There are many scenarios in which you might need to change the author of a post or page on your WordPress site. You might need to cut ties with an author on your blog, or perhaps you’ve recently updated some of your content and want to give credit to the writer who carried out the revisions.
Whatever your reason for needing to change the author of a post in WordPress, this versatile platform includes multiple ways for you to properly attribute content on your site.
Once you find the setting that is most relevant to your situation, changing a post’s authorship is quite straightforward.
In this tutorial, I’ll show you five different ways to change the author in WordPress. Let’s dive right in!
Method 1: Change a Single Post’s Author to Another Existing User in WordPress
Posts and pages in WordPress are automatically attributed to the users who create them. However, you can easily change any content’s author right from the editor.
Just open the Post tab on the right-hand side of the post editor, expand the Status & Visibility section, and enter the new author’s username into the relevant field:
Make sure to save or update the post. You can also accomplish the same effect using the Quick Edit option on the Posts screen:
Open the quick editor for the post you want to change, and select the user you want to attribute this content to from the relevant drop-down menu:
Then click on Update. Note that for this method, you must change the author to an existing user with a role of Contributor, Author, Editor, or Admin.
If you want to assign posts to a new user, start by going to Users > Add New. Fill out the required information (including a user role with the appropriate permissions), then save the account and follow the steps above to grant that user authorship.
Method 2: Bulk Change Posts’ Authors to an Existing User
If you want to change the author for multiple posts, you can do so using the Bulk actions feature on the Posts screen. Select the checkbox next to each piece of content you want to modify, and then click on Bulk actions > Edit:
After that, click the Apply button. This will open the Bulk Edit options, which are similar to the Quick Edit settings I showed you earlier:
Select the new author from the Author drop-down menu, and then click on Update. Again, this solution only works for existing users with the proper roles.
Method 3: Assign an Author to New Imported Content
When using the WordPress Import Tool (Tools > Import), you can change the authorship of the posts you’re adding to your site. Once you’ve uploaded the XML file containing your content, you’ll be prompted to choose an author for it:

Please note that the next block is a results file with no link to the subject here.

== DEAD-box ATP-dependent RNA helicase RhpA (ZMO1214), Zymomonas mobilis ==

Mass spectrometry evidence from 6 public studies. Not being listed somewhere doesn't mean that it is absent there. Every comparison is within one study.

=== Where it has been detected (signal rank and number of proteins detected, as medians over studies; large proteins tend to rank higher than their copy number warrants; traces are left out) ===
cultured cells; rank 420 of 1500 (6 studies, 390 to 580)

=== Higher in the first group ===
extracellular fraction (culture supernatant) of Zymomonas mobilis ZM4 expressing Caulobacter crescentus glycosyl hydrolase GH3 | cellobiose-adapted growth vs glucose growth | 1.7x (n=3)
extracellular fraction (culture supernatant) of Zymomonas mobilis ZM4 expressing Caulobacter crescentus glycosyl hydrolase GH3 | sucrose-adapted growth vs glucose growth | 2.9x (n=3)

You can either import the author listed in the XML file or select an existing author on your site from the drop-down menu. If you choose the former option, a new account will be created using the name you enter in the text field here.
Method 4: Update a WordPress Author’s Display Name
In some cases, you may want to keep posts associated with the same user who created them but change the display name that’s shown on the frontend of your site. To do so, navigate to the Users screen in your WordPress dashboard and select the author’s account.
On the next screen, scroll down to the Name section:
Usernames cannot be changed, but you can add first, last, and nicknames for your users. Then select which one you want to show on the frontend from the ‘Display name publicly as’ drop-down menu:
Remember to save your changes before leaving this page. The author’s name will update automatically on all posts attributed to this user.
Method 5: Hide Author Names in WordPress
Finally, if managing post authorship on your site isn’t worth the hassle, you can simply hide author names on the frontend of your site. This is also a useful option if there’s only one writer who produces all of your content. Removing attribution eliminates redundancy.
For example, here is a default “Hello, World!” post before activating WP Meta and Date Remover:
And, here’s the same post after activating the plugin:
Alternatively, you can hide post authorship by manually removing the metadata from your site’s theme. However, I don’t recommend this route unless you’re comfortable with manipulating code and using a child theme.
Whether you’ve had a change in your editorial staff, recently conducted a content audit, or otherwise find yourself needing to manage post authorship in WordPress, there’s an easy solution at your fingertips. The platform includes everything you need to properly attribute content.
In this tutorial, we covered five ways to change the author in WordPress:
- Change a single post’s author to another existing user in WordPress, using the block editor’s settings or the Quick Edit feature.
- Bulk change posts’ authors to an existing user with the Bulk actions option on the Posts screen.
- Assign imported content to a new or existing user via the WordPress Import Tool.
- Update an author’s display name in the Users settings.
- Hide author names in WordPress with the WP Meta and Date Remover plugin.
Do you have any questions about post and page authorship in WordPress? Leave them for us in the comments section below!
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